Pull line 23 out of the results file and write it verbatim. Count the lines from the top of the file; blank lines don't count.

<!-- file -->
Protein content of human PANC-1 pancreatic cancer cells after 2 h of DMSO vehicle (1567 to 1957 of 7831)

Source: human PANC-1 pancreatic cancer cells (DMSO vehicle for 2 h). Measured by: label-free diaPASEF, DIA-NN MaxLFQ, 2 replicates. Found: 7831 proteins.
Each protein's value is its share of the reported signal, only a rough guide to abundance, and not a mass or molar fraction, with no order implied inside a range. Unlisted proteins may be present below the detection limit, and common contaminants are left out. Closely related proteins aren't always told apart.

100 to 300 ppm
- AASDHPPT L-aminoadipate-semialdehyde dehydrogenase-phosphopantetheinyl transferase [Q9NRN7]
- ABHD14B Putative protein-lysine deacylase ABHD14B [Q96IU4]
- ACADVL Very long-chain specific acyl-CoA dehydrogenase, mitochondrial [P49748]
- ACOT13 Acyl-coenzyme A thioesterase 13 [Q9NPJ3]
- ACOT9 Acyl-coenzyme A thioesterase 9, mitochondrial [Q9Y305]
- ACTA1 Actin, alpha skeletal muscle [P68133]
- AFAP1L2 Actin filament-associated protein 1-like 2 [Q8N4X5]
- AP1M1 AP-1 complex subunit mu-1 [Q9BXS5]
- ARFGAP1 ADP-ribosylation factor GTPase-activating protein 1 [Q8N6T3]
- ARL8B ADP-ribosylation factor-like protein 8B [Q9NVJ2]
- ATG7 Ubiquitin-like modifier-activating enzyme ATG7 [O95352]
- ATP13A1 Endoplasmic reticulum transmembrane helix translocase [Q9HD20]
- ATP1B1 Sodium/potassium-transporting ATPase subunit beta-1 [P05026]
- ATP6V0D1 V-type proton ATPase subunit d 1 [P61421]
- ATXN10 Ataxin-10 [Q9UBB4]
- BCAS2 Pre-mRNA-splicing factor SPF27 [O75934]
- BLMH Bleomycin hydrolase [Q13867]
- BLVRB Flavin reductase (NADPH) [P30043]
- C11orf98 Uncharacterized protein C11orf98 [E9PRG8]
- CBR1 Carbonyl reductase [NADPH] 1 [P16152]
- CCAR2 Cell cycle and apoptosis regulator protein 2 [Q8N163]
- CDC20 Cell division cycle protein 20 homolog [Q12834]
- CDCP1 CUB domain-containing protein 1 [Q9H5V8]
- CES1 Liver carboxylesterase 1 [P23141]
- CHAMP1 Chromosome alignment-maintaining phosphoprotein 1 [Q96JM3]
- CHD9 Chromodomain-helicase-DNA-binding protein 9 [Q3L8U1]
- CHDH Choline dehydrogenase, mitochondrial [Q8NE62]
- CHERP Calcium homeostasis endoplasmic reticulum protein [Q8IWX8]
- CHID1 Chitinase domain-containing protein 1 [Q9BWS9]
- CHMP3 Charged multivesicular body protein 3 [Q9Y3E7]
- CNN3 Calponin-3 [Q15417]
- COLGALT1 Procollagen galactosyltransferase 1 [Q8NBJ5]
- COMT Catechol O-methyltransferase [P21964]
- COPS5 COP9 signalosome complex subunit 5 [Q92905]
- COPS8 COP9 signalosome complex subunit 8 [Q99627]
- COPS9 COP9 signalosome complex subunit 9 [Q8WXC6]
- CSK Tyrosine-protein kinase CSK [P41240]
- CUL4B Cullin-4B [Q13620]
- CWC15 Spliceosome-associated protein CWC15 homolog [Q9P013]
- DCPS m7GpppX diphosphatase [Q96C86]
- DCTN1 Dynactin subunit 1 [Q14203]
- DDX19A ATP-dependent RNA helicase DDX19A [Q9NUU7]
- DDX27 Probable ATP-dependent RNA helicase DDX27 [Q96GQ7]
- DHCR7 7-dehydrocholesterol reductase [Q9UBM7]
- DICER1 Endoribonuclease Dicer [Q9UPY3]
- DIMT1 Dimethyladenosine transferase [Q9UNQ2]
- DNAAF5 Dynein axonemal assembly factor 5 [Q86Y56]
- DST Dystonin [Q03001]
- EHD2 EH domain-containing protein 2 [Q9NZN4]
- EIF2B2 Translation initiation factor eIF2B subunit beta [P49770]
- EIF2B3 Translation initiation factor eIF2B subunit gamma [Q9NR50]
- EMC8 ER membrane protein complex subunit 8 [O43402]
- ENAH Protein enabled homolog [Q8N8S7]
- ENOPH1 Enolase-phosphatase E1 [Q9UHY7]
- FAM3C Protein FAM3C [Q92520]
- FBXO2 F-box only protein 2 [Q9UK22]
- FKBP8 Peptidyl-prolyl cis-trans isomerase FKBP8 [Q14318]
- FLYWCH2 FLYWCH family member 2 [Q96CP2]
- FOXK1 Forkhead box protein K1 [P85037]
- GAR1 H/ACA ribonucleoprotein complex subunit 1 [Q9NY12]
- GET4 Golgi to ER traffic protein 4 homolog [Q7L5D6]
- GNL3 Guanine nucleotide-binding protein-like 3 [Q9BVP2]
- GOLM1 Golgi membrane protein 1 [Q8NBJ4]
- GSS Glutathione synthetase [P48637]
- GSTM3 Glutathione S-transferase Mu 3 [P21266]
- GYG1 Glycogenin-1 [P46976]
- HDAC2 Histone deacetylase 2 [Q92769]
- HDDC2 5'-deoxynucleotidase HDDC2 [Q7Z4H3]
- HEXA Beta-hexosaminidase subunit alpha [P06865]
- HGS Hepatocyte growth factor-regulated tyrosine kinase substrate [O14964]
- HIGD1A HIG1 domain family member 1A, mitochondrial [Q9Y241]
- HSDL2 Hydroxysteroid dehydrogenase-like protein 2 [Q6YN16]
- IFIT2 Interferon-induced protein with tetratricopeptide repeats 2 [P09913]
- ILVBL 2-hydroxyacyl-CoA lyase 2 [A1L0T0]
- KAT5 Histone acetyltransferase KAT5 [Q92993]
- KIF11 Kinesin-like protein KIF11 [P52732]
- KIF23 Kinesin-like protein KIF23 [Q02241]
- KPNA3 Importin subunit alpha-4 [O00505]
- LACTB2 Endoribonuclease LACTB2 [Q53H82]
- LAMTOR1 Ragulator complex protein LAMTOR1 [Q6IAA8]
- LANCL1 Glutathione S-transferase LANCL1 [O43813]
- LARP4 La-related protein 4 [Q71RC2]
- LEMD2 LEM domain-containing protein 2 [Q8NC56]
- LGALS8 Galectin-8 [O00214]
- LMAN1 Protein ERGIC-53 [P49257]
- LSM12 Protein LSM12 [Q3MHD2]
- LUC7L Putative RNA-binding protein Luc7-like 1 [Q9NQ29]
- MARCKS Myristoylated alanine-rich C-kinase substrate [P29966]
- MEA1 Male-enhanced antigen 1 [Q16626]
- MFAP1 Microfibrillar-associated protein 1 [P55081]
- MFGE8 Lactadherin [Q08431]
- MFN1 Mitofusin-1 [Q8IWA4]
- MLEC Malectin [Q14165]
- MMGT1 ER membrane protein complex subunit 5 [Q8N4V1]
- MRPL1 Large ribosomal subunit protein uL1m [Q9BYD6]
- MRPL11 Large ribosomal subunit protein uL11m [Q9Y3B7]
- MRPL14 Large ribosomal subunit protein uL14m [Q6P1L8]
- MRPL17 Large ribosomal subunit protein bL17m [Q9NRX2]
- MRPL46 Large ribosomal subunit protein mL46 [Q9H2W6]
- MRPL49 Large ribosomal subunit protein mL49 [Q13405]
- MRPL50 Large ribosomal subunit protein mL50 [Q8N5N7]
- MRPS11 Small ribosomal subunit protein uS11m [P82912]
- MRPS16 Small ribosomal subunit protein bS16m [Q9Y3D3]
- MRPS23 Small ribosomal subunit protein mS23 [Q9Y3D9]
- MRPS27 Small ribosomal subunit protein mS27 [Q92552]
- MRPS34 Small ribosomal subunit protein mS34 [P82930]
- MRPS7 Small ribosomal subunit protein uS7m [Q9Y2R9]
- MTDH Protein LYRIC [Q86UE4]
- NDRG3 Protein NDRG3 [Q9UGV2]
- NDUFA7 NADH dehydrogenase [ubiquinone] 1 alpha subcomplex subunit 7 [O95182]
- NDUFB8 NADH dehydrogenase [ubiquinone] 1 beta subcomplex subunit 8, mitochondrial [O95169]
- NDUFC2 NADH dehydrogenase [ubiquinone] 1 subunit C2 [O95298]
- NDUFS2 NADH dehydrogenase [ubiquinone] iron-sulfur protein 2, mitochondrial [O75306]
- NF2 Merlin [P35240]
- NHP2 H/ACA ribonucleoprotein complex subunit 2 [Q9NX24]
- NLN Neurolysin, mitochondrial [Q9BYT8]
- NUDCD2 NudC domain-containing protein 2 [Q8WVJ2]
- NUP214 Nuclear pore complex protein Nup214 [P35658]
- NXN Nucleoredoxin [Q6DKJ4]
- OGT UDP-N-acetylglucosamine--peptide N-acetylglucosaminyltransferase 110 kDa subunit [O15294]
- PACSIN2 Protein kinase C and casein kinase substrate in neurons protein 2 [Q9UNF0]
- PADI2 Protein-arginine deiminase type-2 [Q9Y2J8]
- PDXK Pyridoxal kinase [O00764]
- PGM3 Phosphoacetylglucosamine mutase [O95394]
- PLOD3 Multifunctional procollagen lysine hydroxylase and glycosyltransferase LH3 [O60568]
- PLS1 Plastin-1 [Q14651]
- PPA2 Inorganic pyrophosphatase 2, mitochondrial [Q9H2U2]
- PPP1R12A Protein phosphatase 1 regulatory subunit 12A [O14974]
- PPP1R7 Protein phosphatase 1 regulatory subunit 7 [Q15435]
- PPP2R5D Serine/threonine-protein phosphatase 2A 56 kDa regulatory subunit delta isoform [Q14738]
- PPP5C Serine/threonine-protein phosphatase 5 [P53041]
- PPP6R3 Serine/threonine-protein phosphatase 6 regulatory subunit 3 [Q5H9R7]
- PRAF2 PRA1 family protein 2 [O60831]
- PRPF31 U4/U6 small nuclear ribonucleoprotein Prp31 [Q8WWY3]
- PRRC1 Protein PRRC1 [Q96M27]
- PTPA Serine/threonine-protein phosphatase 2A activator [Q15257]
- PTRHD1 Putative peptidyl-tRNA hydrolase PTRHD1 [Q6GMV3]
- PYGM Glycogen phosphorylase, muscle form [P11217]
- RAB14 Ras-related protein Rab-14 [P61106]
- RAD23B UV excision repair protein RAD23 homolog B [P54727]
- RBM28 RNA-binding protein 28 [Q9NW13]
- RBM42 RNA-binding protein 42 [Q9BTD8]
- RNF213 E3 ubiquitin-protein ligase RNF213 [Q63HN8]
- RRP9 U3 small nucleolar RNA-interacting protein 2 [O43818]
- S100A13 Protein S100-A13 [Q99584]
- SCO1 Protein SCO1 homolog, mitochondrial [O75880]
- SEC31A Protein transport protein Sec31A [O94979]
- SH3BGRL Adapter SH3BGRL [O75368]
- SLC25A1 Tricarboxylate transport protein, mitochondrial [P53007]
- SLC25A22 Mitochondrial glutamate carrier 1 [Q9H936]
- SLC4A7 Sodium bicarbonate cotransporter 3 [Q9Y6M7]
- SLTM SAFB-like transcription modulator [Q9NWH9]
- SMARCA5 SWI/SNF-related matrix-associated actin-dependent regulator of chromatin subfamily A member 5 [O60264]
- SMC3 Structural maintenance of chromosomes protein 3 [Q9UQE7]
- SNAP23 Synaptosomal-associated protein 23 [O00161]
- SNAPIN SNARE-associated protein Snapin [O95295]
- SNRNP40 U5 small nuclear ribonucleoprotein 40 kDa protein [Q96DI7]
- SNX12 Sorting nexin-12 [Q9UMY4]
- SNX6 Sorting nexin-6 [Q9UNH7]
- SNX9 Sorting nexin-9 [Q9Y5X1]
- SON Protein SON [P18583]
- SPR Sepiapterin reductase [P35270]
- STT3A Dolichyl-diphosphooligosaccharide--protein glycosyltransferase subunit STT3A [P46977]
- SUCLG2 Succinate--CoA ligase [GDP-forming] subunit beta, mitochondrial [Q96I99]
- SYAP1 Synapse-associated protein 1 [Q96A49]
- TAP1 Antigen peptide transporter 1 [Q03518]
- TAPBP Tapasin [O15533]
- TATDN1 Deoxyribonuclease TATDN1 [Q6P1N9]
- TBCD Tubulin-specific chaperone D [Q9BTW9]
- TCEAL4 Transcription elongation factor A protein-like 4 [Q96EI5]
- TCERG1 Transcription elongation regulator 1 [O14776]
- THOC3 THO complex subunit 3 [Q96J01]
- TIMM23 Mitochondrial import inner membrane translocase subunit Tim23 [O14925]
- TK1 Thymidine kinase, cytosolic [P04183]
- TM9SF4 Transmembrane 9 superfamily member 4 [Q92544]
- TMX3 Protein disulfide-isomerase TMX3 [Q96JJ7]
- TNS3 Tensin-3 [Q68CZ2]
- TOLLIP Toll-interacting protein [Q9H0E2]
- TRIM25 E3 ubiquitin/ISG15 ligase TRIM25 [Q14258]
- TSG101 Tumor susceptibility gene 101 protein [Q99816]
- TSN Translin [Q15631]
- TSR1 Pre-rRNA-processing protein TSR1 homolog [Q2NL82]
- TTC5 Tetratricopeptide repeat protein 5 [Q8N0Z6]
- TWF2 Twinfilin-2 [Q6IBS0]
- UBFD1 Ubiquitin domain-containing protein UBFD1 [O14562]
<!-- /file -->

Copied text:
- C11orf98 Uncharacterized protein C11orf98 [E9PRG8]